Don't be so simple. Whether you agree with the GOP platform or not, you can recognize that there are people within it that are fairly consistent in their ideology and have firm personal conviction about their socio-political positions. There are still people like this in every party, although their numbers are probably diminishing.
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May 6, 2007, 04:19 PM
 
I am not a Democrat...but will absolutely vote Dem (Obama) this time around.

Dems have plenty to run on in 08, these are all Democrat issues now:

Protecting personal liberty
Fiscal discipline
Restoring international credibility
Restoring economic prosperity
Restoring dignity to the office of the president
Killing more terrorists then we create
Energy independence = National Security
Energy Independence = jobs
     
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May 6, 2007, 04:51 PM
 
Originally Posted by Moderator View Post
Protecting personal liberty
I have yet to see a single Democratic candidate campaign on a platform of personal liberty.
Fiscal discipline
Are you kidding me? Social welfare state. Entitlements. No Democrat hopeful wants to touch the biggest budgetary problem - they want to make it worse.
Restoring international credibility
Pelosi style diplomacy? Breaking protocol to break bread with terrorist-abetting countries?
Restoring economic prosperity
We had a short lived recession inherited from the end of President Clinton's term, we bounced back after 9/11, we've seen moderate growth since then, low inflation, low unemployment and record highs in the stock market. What kind of prosperity do you want to restore? Or is that just a codeword for more thorough redistribution of the wealth?
Restoring dignity to the office of the president
While I will concede that the Bush Administration hasn't had much success on that front, I'm not sure there's much a president can do in the modern era to avoid scandal and innuendo.
Killing more terrorists then we create
Well I'm glad you support that goal, but in order to kill terrorists America actually needs to get its hands dirty on occasion and do just that. The Clinton Admin didn't pull the trigger against Bin Laden because officials were afraid there was the possibility of killing civilians at a playground. In comparison, I doubt President Bush would have flinched. I'd love to hear how you think a Democratic candidate would prosecute the WoT. I have a sneaking suspicion that if a Dem were elected, we'd revert to handling terrorism as a criminal matter and make the same mistakes we made pre-9/11.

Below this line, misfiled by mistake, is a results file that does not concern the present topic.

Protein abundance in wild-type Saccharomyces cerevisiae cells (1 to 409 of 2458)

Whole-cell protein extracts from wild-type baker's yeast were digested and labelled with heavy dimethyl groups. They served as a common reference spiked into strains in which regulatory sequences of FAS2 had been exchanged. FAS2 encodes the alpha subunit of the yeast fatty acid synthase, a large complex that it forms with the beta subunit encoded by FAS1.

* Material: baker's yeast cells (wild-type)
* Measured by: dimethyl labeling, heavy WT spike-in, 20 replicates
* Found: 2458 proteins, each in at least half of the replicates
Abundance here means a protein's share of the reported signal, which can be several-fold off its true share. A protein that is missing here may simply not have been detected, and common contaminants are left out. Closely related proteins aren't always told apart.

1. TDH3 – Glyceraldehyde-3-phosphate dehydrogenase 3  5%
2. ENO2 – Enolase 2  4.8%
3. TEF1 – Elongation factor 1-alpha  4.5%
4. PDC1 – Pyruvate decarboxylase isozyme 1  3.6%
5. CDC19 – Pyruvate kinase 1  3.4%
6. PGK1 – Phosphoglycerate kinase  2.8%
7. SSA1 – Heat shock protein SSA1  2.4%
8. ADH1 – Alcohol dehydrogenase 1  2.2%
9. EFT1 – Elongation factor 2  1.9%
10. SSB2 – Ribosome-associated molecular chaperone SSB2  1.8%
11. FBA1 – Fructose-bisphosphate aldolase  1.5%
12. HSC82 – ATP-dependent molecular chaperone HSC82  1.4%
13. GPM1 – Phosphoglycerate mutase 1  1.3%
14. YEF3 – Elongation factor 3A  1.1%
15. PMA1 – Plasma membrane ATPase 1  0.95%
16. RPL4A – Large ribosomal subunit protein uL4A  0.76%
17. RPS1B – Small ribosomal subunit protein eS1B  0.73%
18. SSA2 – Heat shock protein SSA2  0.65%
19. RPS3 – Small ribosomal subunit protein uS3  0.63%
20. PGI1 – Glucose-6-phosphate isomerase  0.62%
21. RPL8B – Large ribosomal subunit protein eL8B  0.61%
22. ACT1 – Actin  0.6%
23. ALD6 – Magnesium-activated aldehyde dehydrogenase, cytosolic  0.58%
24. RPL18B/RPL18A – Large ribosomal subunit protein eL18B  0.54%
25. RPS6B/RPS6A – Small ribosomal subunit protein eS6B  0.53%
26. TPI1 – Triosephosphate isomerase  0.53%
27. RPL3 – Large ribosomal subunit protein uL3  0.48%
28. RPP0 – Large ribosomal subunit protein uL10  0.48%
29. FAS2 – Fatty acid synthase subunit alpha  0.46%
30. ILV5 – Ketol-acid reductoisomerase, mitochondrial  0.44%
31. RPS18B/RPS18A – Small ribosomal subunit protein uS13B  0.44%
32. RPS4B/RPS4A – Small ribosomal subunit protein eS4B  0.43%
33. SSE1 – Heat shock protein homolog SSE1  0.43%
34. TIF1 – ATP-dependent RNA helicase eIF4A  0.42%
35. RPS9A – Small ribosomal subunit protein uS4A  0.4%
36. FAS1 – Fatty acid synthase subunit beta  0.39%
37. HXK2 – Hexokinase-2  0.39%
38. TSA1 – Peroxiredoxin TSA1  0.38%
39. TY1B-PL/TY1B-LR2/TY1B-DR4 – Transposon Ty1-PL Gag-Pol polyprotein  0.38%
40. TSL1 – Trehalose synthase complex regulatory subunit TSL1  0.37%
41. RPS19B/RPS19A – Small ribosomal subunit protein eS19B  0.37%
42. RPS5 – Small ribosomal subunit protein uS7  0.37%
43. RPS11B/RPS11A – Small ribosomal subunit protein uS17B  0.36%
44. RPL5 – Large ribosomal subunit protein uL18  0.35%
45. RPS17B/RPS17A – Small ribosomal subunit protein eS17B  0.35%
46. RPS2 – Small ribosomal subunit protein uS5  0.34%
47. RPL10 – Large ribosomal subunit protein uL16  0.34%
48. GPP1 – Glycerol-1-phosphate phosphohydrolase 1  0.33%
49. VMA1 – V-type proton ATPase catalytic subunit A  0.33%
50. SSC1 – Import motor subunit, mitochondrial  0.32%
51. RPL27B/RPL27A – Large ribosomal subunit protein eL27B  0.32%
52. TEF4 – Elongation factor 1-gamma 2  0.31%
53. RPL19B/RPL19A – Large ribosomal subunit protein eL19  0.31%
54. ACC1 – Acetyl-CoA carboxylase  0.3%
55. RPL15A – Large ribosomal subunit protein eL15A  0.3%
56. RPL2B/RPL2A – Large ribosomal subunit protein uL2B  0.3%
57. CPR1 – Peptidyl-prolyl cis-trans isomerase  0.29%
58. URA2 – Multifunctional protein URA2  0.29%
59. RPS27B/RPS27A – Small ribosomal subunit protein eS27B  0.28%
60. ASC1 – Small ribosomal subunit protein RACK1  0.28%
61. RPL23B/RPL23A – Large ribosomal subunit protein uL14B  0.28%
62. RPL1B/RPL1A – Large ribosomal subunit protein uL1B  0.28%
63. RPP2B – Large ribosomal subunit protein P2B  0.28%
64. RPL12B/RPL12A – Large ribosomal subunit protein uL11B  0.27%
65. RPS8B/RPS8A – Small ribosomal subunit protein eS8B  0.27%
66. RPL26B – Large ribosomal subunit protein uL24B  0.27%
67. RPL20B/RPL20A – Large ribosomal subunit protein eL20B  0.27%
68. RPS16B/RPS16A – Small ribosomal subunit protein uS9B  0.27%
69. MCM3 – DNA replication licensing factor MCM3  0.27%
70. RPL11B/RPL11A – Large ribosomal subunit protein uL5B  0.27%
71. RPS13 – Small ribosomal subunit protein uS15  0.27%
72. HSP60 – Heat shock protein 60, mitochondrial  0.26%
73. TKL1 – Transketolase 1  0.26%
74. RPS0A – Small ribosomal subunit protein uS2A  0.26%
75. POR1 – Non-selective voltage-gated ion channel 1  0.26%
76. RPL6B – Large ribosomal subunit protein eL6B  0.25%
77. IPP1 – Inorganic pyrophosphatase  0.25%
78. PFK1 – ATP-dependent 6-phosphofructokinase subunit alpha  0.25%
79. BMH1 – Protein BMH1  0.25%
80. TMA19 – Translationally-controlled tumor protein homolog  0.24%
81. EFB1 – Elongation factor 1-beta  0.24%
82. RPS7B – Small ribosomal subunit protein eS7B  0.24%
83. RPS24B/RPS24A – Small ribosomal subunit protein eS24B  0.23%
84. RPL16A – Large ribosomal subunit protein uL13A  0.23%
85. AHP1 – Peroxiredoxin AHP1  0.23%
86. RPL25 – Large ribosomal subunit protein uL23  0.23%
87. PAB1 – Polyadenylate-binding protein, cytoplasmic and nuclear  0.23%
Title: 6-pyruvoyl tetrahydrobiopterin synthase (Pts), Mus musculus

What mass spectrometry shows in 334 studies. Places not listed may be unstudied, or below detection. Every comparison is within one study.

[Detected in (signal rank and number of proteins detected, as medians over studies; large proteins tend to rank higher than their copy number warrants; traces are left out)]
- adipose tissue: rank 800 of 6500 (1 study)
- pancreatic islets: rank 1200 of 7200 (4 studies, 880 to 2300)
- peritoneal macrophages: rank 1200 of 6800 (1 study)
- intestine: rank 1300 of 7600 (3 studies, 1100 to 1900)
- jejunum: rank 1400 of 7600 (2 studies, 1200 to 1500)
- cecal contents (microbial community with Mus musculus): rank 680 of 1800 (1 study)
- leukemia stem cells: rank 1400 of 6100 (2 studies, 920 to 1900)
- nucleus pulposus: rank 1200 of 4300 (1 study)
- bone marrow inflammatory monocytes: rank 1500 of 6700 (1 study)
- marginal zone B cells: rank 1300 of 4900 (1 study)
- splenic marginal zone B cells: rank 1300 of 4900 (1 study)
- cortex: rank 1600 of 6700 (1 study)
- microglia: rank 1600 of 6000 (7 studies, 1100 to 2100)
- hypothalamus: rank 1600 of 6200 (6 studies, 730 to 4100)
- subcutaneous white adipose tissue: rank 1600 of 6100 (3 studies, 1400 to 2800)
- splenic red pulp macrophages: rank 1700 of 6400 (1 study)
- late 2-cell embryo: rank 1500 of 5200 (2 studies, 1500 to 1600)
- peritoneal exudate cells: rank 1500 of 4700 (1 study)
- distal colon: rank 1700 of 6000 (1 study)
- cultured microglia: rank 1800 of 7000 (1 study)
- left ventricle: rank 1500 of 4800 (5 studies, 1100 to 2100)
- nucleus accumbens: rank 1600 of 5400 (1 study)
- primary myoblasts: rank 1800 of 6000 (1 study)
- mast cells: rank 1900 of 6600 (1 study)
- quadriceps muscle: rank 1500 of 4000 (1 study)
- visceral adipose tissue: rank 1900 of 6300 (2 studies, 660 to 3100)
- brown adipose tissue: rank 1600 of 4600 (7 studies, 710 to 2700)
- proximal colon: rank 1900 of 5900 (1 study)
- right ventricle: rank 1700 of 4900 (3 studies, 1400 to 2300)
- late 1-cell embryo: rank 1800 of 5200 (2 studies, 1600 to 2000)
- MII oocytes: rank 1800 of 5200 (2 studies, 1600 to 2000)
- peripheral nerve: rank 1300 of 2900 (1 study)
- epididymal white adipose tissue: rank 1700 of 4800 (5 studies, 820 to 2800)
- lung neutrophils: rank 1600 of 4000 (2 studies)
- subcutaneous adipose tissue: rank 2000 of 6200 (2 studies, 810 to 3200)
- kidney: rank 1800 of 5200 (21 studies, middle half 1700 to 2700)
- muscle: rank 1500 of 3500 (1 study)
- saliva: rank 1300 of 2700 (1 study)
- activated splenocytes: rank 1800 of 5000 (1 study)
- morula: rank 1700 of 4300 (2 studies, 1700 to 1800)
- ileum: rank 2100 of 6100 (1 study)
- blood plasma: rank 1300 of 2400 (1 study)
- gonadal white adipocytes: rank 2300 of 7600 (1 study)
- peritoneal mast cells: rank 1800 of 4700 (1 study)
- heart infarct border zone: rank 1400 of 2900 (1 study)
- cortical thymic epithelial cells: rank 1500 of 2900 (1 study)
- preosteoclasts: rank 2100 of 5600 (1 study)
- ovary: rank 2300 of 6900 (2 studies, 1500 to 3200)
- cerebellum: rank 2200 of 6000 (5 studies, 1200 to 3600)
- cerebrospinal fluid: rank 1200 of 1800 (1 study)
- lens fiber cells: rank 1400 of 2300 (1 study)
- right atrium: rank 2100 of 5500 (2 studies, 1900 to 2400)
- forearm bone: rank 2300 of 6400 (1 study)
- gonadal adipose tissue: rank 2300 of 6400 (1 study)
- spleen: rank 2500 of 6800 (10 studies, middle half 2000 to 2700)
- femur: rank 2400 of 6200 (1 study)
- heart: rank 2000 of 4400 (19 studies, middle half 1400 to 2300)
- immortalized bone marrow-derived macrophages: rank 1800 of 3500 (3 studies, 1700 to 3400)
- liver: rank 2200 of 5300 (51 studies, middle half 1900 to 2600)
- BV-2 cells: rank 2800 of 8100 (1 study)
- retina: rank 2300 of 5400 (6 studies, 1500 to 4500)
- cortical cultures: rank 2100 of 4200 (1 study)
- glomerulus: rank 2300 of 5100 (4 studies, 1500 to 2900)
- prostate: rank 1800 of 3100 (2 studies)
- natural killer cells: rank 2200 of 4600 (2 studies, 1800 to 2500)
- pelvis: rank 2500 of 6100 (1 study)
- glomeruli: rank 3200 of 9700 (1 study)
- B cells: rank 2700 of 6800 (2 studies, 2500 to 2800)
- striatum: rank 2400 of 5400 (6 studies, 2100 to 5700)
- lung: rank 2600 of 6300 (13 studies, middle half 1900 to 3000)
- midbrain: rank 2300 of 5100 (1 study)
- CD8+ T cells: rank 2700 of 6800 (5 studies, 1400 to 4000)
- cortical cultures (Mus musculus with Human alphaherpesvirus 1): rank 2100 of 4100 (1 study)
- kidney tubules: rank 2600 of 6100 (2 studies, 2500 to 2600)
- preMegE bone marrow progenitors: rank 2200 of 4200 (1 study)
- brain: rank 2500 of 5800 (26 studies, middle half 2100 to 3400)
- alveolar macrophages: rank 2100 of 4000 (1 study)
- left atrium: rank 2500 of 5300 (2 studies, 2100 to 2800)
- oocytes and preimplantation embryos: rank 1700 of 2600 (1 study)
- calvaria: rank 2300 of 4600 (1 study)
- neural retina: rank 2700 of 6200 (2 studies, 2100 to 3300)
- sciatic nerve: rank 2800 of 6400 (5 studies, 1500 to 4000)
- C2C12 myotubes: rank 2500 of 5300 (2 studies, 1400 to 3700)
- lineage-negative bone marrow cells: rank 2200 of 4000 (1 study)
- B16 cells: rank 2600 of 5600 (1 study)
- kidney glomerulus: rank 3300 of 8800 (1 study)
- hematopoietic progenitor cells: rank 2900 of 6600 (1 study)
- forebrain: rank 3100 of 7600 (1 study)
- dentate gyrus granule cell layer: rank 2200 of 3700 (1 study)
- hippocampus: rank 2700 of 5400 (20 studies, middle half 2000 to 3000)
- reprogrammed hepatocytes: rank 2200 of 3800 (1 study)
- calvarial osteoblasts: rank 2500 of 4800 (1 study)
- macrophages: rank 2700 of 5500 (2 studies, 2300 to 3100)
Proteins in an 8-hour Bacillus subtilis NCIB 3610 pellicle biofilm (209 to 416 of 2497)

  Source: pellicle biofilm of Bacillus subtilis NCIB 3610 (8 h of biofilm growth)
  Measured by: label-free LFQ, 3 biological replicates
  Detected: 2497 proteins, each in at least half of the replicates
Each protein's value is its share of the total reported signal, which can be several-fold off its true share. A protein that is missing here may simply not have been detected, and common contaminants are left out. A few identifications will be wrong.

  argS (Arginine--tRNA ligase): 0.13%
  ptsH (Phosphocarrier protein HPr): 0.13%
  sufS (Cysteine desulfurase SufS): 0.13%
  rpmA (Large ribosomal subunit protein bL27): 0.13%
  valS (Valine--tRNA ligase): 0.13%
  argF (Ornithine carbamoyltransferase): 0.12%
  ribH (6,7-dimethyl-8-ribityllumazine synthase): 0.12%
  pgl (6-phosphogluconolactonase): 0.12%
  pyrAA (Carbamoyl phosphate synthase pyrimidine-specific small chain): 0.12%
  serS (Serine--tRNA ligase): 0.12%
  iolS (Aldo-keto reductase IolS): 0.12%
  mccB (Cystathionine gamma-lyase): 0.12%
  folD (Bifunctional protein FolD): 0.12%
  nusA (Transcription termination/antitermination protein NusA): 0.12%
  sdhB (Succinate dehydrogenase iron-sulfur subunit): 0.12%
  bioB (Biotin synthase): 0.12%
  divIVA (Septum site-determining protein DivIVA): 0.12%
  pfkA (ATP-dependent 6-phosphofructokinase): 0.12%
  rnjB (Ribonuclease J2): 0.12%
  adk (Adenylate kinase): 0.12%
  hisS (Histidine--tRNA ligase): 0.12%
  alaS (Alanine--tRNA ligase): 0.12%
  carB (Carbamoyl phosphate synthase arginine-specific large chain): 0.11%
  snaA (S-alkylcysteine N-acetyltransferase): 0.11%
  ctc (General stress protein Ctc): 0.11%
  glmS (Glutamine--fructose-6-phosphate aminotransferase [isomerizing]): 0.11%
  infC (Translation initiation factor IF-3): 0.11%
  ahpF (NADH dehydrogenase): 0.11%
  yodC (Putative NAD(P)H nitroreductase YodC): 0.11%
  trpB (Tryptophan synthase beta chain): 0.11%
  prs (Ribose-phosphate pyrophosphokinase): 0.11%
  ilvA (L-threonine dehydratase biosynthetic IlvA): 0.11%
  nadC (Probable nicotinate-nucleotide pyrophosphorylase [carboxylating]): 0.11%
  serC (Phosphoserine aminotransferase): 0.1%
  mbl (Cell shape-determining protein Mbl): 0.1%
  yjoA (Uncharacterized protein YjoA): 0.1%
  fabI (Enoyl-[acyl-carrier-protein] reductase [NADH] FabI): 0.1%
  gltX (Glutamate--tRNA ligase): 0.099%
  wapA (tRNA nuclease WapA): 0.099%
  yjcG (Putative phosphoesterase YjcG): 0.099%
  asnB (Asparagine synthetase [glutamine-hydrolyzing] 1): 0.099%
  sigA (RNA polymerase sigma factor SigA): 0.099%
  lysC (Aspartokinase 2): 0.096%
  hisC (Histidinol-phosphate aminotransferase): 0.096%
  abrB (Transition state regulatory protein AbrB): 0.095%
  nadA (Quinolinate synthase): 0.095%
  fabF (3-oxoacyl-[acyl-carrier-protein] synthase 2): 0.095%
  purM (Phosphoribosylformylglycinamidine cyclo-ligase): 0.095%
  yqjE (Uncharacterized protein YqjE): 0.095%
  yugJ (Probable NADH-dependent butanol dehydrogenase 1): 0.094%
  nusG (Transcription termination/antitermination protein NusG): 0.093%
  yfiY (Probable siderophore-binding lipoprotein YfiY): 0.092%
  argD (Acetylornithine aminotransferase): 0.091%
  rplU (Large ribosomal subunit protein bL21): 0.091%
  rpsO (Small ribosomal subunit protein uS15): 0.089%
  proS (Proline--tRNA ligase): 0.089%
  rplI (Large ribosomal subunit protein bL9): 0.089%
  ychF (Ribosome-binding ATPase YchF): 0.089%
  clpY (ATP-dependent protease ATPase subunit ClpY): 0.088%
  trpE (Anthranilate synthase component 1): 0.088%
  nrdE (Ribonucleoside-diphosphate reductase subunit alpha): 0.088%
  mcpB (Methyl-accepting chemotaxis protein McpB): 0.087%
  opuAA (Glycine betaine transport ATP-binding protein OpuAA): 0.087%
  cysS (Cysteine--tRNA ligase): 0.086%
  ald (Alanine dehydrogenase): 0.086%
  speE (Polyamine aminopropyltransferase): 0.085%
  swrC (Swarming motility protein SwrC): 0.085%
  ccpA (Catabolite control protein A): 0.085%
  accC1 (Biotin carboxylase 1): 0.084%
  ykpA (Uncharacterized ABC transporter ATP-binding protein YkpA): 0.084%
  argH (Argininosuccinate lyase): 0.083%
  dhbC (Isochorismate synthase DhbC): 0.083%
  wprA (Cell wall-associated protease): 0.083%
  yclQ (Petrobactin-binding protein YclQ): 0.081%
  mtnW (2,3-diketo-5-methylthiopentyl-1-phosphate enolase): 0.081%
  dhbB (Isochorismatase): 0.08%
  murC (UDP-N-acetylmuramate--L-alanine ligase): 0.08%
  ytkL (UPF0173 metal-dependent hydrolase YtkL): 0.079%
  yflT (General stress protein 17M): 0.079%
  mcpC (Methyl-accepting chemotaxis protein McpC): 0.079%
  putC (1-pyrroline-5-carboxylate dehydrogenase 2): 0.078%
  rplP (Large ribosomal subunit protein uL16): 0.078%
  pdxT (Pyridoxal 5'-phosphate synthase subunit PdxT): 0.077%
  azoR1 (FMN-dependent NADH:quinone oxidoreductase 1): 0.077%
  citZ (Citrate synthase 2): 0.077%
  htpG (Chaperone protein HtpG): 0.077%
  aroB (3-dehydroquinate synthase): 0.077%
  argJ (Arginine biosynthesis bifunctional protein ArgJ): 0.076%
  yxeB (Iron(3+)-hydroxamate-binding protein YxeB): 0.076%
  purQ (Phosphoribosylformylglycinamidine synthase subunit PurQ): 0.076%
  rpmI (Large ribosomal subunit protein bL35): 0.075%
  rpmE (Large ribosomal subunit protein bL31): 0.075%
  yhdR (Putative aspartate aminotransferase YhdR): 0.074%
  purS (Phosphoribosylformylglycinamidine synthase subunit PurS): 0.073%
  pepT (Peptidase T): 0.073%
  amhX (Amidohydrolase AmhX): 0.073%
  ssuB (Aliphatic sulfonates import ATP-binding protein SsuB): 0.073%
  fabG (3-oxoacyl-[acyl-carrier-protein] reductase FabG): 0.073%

Energy independence = National Security
That's great, but what do you want the president to do about it? Energy independence will come about when Detroit realizes internal combustion is no longer a viable energy source for the future. The government cannot force the executives of a particular industry to do something contrary to their current vested interests.
Energy Independence = jobs
And how is the president supposed to make those jobs? We already invest a substantial amount of money into alternative energy research. It doesn't seem to have gotten us all that much as of yet. Instead of providing a one liner, please give some specifics on how a candidate, any candidate, is going to get you the alternative energy industry you want.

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May 6, 2007, 05:13 PM
 
Originally Posted by besson3c View Post
Why is it a specious claim? How would we be able to:

- Understand the root of the conflict that has been going on for generations
- Sell both sides on an alternative idea
- Communicate with either side, since they have no centralized location and no single leader
- Win them over enough to do any of this
Your argument is that our military will be ineffective because we can't solve the problem through diplomacy? What? We didn't need to understand the root of the conflict between Japan and Asia in World War II — we just went in and spanked Japan's ass.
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May 6, 2007, 05:15 PM
 
Originally Posted by Chuckit View Post
Your argument is that our military will be ineffective because we can't solve the problem through diplomacy? What? We didn't need to understand the root of the conflict between Japan and Asia in World War II — we just went in and spanked Japan's ass.
What problem can the military solve? Whose ass are we going to spank?

This is no longer about us vs. them, this is Shia vs. Sunni.
     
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May 6, 2007, 05:27 PM
 
Just in case y'all were wondering if it's possible someone would be so partisan and thick-headed as to actually wish for troop failure;

Originally Posted by kobi
Especially considering that when the "troop surge" fails in Iraq, you'll see every Republican that wants to get re-elected distancing him/herself from Bush, the GOP and the Republican party.
Try not to slobber on yourself over the death count kobi.

Have we lost our friggin' minds? Are we really this consumed with the party line? This is absolutely disgusting. To those of you looking forward to Bush's term being up soon, power to you. I just ask that you search your soul and if you find the above quoted statement anywhere on your wish list, seek help.

There is no right or wrong. Only left or right.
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May 6, 2007, 06:03 PM